The best swimmers of the Pac-12, including five members from Cal women’s swim, didn’t just beat Team USA this past weekend — it chewed it up and spit it out. Winning 14 of 16 women’s events in a two-day showdown, the Pac-12 all-stars were a fast-moving machine that couldn’t be stopped. But still, it would be unfit to call this win a complete upset.
A deeper look into the meet reveals that 11 of the Pac-12’s 14 wins came from athletes who are currently USA national team members. For Cal, juniors Kathleen Baker and Katie McLaughlin and sophomore Abbey Weitzeil rep blue and gold, and red, white and blue, simultaneously. Their veteran experience was clear and yielded multiple wins for the Pac-12 team.
That’s not to say name brand never matters. If Cal played Alabama in football, who would win? Well, that’s less of a question and more of a laughing matter — but the point is most people would assume that the Tide would roll the Bears with ease.
The same intimidation holds true with a national team. “Team USA” sounds daunting, regardless of the sport. In this meet’s case, however, the title of the teams would have lead an onlooker down a road of deception.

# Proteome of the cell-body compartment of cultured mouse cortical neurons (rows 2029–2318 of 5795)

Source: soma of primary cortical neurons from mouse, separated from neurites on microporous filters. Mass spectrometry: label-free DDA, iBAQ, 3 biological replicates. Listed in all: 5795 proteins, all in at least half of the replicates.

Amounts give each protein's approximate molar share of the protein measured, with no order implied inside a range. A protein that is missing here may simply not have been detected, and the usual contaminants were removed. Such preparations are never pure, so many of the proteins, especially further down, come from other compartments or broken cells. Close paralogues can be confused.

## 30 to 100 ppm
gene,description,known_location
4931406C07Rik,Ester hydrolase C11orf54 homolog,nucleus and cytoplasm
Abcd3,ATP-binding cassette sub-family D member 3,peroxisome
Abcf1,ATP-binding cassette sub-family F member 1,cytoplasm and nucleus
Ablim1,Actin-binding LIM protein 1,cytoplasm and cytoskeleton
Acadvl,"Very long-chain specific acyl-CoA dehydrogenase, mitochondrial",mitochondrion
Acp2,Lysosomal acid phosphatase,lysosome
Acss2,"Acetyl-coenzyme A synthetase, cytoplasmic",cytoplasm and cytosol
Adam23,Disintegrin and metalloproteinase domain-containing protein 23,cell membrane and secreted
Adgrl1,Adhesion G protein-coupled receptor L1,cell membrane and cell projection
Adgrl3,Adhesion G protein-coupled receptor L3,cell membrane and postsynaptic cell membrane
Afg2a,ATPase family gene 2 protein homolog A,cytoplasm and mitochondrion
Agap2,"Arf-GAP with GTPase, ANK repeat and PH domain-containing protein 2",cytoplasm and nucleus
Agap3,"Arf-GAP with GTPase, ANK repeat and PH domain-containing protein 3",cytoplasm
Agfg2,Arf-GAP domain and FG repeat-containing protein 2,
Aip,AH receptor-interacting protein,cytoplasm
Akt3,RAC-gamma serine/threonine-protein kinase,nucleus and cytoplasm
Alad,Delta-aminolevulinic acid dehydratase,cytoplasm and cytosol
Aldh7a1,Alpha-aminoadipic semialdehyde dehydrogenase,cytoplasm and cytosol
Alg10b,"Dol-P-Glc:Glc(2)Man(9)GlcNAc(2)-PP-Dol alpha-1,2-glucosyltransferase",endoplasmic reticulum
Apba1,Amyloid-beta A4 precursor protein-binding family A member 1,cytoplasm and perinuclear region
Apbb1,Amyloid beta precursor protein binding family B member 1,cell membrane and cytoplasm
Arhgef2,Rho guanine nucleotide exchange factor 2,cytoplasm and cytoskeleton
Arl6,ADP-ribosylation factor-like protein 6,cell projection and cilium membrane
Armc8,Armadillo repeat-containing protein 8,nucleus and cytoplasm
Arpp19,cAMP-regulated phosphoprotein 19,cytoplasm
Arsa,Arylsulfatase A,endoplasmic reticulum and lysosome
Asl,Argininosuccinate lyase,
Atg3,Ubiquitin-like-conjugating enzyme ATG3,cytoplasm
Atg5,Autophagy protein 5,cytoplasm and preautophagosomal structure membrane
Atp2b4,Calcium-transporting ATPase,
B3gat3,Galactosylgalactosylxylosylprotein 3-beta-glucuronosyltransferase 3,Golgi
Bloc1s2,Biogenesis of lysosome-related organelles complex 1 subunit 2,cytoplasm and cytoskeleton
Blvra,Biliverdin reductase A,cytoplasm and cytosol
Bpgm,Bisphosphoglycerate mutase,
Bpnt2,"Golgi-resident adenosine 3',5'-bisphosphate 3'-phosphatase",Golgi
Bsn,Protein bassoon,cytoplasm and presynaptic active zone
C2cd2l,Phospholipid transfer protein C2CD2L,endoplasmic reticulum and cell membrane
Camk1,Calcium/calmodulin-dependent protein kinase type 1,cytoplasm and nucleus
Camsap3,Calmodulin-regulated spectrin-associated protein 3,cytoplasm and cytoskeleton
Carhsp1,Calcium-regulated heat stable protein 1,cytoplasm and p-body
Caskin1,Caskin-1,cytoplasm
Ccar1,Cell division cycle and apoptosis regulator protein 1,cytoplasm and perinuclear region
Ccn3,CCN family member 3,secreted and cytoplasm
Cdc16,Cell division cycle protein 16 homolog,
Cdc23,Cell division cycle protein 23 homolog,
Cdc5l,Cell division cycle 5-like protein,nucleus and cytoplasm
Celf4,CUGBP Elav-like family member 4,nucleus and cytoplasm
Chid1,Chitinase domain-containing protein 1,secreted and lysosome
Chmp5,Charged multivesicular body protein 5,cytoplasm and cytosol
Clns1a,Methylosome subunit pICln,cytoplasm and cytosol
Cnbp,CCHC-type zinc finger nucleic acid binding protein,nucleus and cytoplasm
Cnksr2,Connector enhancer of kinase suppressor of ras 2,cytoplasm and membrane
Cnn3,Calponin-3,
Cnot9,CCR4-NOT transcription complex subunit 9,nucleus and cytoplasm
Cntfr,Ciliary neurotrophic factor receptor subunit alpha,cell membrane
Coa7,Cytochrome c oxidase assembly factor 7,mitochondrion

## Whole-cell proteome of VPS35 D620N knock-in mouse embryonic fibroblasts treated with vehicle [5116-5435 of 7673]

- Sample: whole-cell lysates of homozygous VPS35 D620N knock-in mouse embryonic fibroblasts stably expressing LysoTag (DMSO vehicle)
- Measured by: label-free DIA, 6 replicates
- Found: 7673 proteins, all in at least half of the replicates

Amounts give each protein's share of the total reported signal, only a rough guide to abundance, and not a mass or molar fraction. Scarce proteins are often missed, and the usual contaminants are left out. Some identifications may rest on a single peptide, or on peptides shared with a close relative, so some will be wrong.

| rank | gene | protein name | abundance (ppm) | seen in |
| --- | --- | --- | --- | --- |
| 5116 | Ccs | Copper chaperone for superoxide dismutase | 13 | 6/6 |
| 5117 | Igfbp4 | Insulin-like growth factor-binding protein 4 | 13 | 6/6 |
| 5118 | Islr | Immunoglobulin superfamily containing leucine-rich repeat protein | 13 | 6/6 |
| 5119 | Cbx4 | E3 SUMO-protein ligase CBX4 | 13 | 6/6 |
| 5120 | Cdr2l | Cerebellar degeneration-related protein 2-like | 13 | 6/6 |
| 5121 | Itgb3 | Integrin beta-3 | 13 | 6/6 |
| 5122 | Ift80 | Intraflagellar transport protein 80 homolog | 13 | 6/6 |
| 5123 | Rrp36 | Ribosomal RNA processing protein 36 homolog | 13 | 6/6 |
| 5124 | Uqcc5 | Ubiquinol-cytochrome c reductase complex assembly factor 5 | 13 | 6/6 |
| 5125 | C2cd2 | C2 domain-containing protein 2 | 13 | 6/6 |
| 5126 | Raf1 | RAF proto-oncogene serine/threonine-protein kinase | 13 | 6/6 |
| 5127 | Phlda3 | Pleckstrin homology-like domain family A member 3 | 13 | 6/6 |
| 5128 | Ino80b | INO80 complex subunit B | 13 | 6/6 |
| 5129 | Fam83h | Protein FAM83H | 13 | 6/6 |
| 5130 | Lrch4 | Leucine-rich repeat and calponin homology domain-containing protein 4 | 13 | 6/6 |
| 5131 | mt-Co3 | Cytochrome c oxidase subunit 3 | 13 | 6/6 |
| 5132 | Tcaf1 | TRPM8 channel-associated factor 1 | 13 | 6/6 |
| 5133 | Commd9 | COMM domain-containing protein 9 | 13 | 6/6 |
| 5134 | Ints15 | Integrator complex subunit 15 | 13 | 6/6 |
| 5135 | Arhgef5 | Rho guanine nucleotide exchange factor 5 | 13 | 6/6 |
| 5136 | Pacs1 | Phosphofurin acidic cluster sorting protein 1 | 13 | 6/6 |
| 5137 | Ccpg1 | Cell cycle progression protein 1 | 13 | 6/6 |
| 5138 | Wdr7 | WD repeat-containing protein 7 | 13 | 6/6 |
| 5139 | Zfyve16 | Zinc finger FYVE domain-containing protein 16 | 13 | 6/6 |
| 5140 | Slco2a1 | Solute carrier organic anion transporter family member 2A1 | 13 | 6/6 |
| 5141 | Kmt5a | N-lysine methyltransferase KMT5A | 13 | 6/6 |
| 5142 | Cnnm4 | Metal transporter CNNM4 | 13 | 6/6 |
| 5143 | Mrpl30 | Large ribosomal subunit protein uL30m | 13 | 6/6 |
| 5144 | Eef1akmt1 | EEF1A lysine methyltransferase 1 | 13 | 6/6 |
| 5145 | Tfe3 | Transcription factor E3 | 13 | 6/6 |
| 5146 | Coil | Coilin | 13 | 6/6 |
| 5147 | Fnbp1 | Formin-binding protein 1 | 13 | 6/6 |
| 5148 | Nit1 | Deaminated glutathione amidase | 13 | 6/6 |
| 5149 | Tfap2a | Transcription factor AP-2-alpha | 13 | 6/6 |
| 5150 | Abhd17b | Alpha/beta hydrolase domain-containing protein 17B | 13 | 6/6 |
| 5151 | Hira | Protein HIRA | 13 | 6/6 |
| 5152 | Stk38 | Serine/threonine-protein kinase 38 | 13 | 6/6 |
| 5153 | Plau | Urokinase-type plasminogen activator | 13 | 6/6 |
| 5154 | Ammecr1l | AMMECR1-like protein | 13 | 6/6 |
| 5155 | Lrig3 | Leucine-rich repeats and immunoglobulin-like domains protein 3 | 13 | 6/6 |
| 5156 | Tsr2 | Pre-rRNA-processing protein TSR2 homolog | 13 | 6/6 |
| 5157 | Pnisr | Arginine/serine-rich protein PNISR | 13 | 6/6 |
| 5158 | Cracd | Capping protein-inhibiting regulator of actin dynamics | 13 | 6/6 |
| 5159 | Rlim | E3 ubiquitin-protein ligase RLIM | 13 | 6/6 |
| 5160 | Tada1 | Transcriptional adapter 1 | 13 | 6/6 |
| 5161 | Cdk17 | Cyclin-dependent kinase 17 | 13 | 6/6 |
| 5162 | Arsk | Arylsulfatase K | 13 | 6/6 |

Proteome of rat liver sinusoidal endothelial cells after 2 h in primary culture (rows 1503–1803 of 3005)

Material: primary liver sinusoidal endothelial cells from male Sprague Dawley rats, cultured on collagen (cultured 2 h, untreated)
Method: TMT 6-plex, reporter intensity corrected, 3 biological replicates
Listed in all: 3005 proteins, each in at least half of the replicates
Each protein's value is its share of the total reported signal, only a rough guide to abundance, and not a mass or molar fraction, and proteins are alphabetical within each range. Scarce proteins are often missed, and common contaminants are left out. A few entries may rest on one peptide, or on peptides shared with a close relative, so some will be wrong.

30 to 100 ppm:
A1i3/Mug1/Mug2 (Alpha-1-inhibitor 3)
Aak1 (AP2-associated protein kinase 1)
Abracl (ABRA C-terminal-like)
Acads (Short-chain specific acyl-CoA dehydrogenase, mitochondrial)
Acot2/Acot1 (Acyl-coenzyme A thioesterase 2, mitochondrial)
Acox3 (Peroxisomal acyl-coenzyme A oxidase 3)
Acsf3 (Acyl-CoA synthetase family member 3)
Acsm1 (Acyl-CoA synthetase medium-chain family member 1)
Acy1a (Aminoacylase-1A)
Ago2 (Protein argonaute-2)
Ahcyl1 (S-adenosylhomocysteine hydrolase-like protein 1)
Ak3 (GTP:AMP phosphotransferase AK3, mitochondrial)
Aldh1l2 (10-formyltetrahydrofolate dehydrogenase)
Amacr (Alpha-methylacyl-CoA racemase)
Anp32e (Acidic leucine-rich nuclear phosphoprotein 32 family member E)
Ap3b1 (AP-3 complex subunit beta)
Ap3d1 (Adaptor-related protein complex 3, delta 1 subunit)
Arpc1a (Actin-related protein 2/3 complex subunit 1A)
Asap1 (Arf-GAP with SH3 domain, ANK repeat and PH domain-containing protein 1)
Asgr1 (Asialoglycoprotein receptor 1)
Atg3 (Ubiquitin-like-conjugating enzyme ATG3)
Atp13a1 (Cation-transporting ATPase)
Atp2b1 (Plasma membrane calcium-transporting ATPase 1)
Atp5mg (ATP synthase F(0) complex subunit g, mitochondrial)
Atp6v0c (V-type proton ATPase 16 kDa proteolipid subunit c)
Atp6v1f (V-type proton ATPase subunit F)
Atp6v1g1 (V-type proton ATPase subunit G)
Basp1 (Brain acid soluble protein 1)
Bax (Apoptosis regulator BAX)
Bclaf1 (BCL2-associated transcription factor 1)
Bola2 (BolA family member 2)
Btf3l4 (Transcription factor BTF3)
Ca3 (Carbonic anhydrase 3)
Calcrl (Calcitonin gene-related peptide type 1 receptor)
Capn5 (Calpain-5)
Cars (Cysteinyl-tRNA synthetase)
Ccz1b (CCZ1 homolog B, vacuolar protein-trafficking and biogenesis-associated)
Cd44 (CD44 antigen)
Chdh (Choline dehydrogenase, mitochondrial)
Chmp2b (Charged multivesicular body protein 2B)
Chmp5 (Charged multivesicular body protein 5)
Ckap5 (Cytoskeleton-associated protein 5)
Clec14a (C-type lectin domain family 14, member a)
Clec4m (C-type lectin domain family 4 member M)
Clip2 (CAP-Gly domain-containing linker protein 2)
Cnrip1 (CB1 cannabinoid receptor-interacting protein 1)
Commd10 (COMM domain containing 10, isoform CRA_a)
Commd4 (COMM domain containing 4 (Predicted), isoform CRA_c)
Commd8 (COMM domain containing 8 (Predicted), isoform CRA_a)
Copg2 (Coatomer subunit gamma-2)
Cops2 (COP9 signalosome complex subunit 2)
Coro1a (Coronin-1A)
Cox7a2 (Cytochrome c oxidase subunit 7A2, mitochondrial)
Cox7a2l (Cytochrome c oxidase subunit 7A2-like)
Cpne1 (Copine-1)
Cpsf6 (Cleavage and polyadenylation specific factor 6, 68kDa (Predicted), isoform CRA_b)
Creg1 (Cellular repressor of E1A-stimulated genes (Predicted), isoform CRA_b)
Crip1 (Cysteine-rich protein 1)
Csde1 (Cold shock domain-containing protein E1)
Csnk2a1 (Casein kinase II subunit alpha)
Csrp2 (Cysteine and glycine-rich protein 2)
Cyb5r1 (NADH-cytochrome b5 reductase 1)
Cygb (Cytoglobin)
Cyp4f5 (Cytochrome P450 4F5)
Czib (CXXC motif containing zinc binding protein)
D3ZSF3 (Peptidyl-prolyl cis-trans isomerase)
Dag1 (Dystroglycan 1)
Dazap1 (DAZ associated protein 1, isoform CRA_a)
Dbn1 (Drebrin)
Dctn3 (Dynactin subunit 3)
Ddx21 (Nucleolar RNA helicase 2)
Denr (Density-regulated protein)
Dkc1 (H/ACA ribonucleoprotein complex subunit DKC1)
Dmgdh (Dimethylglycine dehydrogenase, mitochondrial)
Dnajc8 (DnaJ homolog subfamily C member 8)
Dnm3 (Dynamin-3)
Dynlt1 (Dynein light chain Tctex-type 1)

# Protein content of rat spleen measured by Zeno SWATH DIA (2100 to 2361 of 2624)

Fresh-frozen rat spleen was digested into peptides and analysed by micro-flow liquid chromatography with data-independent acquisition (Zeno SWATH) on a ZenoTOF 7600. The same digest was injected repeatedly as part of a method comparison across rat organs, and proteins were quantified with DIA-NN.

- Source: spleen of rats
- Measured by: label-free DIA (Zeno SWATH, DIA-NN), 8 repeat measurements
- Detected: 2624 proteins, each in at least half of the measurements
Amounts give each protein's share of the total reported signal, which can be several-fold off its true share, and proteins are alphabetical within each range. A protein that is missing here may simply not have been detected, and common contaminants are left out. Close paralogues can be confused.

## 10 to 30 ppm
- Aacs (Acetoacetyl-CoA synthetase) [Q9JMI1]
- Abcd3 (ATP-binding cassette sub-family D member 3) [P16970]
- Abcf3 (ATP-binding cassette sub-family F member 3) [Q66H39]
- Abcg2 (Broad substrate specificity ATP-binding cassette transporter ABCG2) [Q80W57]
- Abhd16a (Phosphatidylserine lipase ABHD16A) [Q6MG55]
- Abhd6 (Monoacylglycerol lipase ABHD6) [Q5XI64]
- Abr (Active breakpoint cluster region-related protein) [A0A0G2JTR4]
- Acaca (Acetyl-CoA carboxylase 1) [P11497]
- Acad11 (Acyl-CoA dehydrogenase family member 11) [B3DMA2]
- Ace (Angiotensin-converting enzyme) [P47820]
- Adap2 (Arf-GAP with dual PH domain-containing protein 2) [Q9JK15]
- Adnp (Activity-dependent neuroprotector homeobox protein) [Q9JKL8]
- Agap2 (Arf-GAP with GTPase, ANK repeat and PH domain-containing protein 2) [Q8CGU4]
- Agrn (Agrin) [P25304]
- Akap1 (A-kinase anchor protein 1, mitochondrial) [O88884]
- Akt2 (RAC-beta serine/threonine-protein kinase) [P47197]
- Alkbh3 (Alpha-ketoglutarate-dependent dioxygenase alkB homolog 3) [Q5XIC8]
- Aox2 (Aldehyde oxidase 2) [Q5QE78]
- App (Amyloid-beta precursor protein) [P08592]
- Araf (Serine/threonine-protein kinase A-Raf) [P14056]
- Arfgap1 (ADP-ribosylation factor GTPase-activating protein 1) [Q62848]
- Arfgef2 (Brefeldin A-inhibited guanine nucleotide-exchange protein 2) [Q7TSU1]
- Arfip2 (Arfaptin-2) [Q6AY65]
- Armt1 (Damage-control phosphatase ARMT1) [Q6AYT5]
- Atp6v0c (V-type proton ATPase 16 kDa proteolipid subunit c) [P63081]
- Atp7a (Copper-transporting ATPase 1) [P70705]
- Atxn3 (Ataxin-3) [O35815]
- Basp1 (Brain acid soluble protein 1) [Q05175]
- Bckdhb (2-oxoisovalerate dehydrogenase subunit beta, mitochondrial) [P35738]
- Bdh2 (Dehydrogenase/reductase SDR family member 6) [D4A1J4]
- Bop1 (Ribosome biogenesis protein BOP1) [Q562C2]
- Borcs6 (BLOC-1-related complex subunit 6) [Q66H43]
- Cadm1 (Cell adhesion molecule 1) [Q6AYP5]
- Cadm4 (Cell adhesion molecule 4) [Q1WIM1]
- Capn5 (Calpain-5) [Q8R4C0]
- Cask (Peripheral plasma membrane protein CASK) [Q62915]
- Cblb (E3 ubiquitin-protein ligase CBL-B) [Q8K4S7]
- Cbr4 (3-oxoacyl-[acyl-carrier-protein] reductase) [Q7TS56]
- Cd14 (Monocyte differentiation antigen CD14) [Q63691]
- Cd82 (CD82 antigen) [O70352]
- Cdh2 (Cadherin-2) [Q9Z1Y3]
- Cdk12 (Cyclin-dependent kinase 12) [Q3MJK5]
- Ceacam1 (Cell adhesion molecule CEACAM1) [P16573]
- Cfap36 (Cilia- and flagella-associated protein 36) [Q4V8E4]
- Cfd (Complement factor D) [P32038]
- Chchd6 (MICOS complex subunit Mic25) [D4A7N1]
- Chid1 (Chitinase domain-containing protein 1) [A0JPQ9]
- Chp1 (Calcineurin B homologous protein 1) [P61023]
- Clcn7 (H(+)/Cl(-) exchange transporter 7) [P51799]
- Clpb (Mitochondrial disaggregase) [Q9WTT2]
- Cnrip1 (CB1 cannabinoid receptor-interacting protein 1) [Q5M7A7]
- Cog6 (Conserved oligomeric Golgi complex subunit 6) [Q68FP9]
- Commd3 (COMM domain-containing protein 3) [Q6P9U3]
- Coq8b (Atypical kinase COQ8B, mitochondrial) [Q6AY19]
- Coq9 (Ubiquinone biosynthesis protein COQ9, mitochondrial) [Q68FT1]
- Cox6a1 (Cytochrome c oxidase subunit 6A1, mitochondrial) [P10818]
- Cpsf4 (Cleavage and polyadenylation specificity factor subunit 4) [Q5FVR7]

Baker was the top swimmer of the Cal group of five and she performed in her notoriously dominant fashion on both days of the meet. On the first day she took first in the 200-yard backstroke, edging out Team USA’s 15-year old Regan Smith by less than two seconds. Standing five years younger than Baker, Smith impressed nearly by giving the Olympic hero a run for her money.
Baker was also the second leg of the winning squad in the 800-yard freestyle relay. She followed teammate McLaughlin in the relay; both Bears helped the Pac-12 fly past Team USA by more than three seconds.
The second day brought more success for Baker as she took first in the 100-yard backstroke, and a few stand-out performances from Weitzeil. She claimed the 50-yard freestyle event and was the only swimmer to record a time under 22 seconds. Later in the day, she again showed off as a member of the winning 400-freestyle relay squad.
To beat the best, you have to be the best, and the overflowing amount of talent simply created a current too strong to handle for the Bears younger competitors. Still, Cal sophomore Maddie Murphy and freshman Robin Neumann did not have the same individual success as their teammates but they also had fewer opportunities to succeed as they competed in less events. Even when Murphy and Neumann finished lower in the ranks, they managed to notch competitive marks against their star-studded opponents.
But Neumann is a rookie and Murphy a second year who is looking to find her footing to be at the same caliber as her higher-ups. Regardless of placing, the swimmers were given an amazing opportunity to grow as athletes and prepare for what will come later in the season.
For Cal this meet was a mock trial for the tribulations to come. If the Bears earn a bid back to nationals, they will see many of the same swimmers who headlined this meet — but they won’t be helping Cal next time — they will be out for blood.
Christie Aguilar covers women’s swim. Contact her at [email protected].